Common carotid artery intima media thickness and post-stroke cognitive impairment.J Neurol Sci. 2004 Aug 30; 223(2):129-34.JN
BACKGROUND AND PURPOSE
Acute stroke and other forms of cerebrovascular disease are well-recognized causes of cognitive impairment. Common carotid artery intima media thickness (CCA-IMT) has been associated with certain forms of cerebrovascular disease, but its association with cognitive impairment of vascular origin has not been elucidated. The purpose of this study was to investigate whether CCA-IMT is associated with cognitive impairment 1 year after an acute ischemic stroke.
A total of 171 consecutive patients with the first ever stroke (mean age 66+/-11.5, 41% female) underwent carotid ultrasonography during hospitalization. Demographic data, vascular risk factors and presenting stroke features were also recorded. One year later, patients' cognitive performance and depression were assessed using the Mini-Mental State Examination (MMSE), and the Montgomery Asberg Depression Rating Scale (MADRS).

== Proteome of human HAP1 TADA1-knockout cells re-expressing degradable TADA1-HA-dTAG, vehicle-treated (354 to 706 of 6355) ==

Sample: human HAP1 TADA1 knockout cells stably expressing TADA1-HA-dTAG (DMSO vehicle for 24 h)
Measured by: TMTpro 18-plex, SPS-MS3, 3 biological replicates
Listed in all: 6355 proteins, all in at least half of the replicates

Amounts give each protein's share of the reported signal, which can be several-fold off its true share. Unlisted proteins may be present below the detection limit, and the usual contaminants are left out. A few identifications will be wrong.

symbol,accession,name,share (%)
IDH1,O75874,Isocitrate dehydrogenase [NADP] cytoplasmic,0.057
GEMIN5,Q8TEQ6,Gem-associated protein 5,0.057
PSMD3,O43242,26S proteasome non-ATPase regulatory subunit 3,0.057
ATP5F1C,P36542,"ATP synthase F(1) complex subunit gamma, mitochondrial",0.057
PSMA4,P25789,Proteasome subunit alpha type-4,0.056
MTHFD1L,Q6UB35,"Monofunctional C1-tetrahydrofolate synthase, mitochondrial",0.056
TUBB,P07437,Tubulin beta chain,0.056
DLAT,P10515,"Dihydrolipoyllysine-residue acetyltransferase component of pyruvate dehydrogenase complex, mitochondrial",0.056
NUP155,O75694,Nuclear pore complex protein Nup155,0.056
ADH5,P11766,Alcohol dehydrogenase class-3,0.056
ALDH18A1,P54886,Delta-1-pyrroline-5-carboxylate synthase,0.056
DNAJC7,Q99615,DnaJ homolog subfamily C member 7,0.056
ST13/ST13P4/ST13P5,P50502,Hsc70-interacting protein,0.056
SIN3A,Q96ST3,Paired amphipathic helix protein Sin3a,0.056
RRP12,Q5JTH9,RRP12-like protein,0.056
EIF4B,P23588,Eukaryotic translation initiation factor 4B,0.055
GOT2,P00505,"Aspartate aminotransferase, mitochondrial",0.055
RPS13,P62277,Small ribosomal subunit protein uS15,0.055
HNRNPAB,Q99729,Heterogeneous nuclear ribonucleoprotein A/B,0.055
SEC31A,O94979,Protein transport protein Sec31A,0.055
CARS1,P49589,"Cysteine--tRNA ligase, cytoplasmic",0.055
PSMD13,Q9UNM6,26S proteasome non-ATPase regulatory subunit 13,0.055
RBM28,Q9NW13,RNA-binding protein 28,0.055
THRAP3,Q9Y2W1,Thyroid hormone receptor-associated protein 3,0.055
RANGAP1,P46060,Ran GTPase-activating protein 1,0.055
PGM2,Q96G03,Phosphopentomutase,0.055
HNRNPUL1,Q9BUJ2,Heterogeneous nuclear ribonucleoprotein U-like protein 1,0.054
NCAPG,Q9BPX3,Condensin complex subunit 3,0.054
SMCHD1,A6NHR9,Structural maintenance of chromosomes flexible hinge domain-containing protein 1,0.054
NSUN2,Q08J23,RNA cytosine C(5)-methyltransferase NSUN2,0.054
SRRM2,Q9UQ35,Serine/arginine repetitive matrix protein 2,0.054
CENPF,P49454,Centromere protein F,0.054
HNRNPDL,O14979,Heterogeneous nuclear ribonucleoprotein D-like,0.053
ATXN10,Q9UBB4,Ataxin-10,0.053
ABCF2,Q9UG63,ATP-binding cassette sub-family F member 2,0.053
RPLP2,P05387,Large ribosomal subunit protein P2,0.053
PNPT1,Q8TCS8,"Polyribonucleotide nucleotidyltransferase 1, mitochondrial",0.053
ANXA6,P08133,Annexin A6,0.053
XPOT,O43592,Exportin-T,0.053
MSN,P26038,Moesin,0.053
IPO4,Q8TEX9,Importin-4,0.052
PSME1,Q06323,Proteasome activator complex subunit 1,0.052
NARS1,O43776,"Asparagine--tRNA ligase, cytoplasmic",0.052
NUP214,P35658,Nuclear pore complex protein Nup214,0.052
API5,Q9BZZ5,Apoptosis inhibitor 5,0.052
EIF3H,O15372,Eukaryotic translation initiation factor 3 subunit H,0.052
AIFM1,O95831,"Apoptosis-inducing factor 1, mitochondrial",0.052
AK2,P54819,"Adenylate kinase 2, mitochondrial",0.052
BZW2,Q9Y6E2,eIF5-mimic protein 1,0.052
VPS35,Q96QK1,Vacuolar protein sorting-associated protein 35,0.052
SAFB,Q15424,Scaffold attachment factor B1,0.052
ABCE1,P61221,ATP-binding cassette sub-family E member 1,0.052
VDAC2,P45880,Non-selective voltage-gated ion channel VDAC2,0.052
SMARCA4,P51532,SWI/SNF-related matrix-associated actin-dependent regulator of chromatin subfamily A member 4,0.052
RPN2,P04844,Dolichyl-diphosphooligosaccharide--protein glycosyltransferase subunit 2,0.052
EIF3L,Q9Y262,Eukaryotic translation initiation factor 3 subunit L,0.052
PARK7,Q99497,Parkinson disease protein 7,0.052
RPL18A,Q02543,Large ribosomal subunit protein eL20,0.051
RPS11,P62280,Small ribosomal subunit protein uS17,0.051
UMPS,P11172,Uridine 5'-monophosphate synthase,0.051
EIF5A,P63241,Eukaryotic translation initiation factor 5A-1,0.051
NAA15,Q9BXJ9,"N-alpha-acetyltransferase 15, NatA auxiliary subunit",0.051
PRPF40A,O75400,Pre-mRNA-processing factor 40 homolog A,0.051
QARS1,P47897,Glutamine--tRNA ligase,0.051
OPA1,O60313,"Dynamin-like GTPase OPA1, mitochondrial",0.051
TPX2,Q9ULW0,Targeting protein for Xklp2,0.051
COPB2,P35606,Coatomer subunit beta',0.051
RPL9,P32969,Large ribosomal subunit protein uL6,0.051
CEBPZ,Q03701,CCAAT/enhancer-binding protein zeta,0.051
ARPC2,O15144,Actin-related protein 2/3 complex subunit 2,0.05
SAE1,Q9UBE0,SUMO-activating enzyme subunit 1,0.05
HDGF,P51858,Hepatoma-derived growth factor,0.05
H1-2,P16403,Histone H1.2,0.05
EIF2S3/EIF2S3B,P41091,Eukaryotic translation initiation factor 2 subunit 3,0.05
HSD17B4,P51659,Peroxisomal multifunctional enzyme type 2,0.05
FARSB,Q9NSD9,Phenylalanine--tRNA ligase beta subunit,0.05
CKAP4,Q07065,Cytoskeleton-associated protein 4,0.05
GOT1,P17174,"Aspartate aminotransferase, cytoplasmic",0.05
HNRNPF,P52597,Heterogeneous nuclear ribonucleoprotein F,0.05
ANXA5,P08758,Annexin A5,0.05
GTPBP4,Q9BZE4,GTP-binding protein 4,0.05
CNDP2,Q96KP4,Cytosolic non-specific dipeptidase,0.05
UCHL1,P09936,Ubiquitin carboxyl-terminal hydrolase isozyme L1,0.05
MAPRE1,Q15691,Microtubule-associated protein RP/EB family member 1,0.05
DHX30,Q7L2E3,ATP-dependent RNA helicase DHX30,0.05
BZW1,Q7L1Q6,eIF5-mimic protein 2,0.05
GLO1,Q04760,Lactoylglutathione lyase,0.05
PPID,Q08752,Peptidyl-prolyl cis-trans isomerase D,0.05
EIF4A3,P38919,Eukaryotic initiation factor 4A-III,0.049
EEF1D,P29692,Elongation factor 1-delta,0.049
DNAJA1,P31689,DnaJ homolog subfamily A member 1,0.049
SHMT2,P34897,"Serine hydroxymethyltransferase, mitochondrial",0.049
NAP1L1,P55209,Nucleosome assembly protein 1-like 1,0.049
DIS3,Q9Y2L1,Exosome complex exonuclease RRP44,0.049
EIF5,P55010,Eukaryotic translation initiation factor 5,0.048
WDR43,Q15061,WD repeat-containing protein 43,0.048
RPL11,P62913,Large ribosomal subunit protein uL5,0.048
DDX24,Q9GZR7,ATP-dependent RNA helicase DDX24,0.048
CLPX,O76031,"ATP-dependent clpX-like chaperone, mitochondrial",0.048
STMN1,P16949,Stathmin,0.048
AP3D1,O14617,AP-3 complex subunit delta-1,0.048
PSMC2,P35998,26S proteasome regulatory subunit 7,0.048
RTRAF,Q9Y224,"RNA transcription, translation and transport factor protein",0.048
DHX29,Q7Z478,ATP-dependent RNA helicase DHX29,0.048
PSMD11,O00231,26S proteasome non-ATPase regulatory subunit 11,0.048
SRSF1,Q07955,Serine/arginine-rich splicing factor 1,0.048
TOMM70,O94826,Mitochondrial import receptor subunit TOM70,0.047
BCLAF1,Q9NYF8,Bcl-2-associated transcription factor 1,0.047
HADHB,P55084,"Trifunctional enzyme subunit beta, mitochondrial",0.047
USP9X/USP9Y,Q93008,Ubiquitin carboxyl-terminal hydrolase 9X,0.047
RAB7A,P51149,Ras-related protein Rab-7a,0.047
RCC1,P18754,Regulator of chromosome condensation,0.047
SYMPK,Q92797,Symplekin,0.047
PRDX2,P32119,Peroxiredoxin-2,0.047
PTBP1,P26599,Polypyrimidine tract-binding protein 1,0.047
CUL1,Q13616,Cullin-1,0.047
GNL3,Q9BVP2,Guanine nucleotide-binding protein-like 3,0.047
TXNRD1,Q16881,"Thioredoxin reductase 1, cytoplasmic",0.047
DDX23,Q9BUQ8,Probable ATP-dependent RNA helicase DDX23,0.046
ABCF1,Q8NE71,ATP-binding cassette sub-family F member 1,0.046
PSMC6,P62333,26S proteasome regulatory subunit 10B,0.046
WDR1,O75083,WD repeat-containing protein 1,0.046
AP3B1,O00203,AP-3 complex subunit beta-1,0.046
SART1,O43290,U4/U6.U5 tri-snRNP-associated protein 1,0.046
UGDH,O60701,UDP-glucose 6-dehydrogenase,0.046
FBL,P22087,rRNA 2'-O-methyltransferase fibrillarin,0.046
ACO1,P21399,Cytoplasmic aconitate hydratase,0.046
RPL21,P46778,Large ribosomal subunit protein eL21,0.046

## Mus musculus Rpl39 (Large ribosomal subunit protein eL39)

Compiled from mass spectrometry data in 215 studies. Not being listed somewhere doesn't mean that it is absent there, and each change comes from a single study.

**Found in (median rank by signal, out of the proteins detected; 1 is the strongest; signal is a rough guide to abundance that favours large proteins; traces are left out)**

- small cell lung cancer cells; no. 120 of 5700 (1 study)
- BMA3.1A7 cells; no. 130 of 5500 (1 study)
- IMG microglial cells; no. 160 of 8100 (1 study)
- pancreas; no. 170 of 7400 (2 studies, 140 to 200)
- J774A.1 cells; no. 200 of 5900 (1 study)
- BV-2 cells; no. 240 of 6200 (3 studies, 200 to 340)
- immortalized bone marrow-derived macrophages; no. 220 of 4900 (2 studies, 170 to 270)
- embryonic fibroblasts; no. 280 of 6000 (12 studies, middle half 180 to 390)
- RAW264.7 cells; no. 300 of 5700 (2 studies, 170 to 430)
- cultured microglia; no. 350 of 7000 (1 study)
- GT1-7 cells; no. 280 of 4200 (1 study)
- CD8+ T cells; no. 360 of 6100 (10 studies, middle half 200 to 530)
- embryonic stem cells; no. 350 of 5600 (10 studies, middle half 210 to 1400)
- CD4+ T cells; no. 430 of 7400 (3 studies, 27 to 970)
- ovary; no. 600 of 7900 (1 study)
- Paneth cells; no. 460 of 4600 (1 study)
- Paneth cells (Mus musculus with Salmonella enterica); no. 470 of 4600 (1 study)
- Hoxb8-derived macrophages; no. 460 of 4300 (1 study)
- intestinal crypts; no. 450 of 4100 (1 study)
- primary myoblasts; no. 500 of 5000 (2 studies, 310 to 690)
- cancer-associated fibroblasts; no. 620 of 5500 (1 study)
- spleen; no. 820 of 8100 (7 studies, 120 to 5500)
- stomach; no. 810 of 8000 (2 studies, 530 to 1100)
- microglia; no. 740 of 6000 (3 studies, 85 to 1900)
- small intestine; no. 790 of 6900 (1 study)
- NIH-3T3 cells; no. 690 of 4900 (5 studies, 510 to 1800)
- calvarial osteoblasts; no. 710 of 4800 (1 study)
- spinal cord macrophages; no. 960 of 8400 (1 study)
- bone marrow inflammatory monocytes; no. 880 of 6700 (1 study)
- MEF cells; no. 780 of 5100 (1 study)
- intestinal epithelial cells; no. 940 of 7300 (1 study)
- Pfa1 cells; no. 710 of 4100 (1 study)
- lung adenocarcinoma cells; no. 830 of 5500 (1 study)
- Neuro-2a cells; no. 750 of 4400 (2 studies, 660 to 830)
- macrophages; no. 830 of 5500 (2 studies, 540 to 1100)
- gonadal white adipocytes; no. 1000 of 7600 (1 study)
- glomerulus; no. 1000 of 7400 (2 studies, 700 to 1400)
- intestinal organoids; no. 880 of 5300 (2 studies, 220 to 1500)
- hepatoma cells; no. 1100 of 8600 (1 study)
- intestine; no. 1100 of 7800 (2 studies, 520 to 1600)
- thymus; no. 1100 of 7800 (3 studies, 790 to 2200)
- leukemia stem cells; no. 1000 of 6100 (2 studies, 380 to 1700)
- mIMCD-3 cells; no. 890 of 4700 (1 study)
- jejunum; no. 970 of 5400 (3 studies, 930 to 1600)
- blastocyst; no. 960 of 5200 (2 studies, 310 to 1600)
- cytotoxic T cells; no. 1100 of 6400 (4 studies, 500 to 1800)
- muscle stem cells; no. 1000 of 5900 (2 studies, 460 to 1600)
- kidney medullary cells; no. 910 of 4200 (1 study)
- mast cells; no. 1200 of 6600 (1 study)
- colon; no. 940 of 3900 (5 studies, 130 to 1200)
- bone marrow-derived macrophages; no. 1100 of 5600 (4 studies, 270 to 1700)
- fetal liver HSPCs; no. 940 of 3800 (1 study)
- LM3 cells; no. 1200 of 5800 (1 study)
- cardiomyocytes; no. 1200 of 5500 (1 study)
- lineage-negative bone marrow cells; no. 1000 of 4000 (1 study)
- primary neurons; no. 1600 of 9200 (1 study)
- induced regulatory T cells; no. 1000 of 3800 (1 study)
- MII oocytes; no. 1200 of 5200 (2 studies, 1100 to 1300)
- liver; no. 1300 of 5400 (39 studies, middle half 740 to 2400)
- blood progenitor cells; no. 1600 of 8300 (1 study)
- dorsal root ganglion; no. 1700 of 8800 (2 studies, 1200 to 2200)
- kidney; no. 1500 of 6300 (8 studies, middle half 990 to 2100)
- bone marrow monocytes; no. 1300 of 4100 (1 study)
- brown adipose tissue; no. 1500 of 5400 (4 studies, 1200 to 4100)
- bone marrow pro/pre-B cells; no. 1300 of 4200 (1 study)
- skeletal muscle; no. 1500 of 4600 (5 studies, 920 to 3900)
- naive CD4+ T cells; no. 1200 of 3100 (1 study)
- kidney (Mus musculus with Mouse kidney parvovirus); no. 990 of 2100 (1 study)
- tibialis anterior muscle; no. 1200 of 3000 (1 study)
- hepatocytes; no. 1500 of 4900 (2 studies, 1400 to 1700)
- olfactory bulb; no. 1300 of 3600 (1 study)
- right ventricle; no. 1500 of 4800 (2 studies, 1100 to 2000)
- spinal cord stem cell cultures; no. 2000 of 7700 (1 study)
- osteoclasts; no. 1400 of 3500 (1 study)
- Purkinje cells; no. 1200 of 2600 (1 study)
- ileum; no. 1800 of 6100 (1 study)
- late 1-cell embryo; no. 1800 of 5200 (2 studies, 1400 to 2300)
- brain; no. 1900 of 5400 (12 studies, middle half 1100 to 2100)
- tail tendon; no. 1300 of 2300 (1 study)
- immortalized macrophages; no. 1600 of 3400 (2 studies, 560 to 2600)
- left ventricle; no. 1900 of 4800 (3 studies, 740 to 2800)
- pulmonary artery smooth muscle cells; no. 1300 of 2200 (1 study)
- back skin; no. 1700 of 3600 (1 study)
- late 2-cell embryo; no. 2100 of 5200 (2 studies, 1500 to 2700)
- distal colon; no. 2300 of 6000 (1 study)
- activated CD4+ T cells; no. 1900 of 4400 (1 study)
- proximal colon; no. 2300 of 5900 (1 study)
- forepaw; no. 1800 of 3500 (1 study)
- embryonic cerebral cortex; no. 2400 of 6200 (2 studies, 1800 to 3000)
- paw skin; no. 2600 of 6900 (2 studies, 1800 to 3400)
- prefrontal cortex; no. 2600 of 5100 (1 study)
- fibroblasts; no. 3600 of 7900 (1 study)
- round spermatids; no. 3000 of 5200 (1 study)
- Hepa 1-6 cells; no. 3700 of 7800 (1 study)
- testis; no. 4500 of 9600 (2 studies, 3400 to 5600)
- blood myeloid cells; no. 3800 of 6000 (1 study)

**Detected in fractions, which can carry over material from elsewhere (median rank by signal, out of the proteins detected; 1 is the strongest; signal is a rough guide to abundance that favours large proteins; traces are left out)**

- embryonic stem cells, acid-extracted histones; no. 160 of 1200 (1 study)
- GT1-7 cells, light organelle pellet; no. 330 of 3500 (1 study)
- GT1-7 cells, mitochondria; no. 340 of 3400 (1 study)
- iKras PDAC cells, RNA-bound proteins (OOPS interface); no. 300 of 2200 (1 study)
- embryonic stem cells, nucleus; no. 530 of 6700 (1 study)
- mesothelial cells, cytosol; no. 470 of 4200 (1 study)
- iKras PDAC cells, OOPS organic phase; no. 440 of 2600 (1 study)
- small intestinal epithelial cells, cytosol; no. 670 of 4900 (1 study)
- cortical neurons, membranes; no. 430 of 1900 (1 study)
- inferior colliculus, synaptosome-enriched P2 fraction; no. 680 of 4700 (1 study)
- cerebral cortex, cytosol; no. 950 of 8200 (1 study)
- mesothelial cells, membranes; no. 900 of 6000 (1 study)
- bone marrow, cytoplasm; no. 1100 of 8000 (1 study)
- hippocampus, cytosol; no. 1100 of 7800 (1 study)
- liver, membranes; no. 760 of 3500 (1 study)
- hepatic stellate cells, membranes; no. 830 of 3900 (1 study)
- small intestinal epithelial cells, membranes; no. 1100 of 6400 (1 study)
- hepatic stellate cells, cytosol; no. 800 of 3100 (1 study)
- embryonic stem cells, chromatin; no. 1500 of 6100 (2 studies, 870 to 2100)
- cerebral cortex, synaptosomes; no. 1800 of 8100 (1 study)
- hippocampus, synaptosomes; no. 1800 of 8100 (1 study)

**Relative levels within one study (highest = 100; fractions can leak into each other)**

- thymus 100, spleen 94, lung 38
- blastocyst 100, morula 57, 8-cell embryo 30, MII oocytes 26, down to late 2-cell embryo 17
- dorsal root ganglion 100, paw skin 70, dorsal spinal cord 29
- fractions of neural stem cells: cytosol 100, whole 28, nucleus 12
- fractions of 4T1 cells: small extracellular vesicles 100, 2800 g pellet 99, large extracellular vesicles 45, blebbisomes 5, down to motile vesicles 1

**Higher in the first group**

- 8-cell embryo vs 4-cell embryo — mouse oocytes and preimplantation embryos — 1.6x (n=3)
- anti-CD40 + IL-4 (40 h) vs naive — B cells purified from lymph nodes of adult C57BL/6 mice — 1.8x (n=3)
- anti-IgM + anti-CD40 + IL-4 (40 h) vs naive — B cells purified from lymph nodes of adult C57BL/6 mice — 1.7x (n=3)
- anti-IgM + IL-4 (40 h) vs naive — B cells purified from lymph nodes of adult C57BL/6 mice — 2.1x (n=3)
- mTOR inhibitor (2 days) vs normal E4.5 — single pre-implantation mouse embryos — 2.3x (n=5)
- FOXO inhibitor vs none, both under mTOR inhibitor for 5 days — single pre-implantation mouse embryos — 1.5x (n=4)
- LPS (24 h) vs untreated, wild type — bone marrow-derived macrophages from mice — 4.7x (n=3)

Cognitive impairment (MMSE score<24) was found in 67 (39%) of the 171 patients. CCA-IMT was significantly associated with cognitive impairment, and this association remained unchanged (OR 1.94; 95% CI 1.19-3.18) after adjustment for demographic data, vascular risk factors, stroke features, other carotid ultrasonography measurements and depression. Older age, low education level, large hemispheric lesions, hyperdense carotid plaques and depression were also independently associated with post-stroke cognitive impairment.
In this study, CCA-IMT was independently associated with cognitive impairment 1 year after an acute ischemic stroke, and thus, it might help with the screening of stroke patients at risk of cognitive impairment.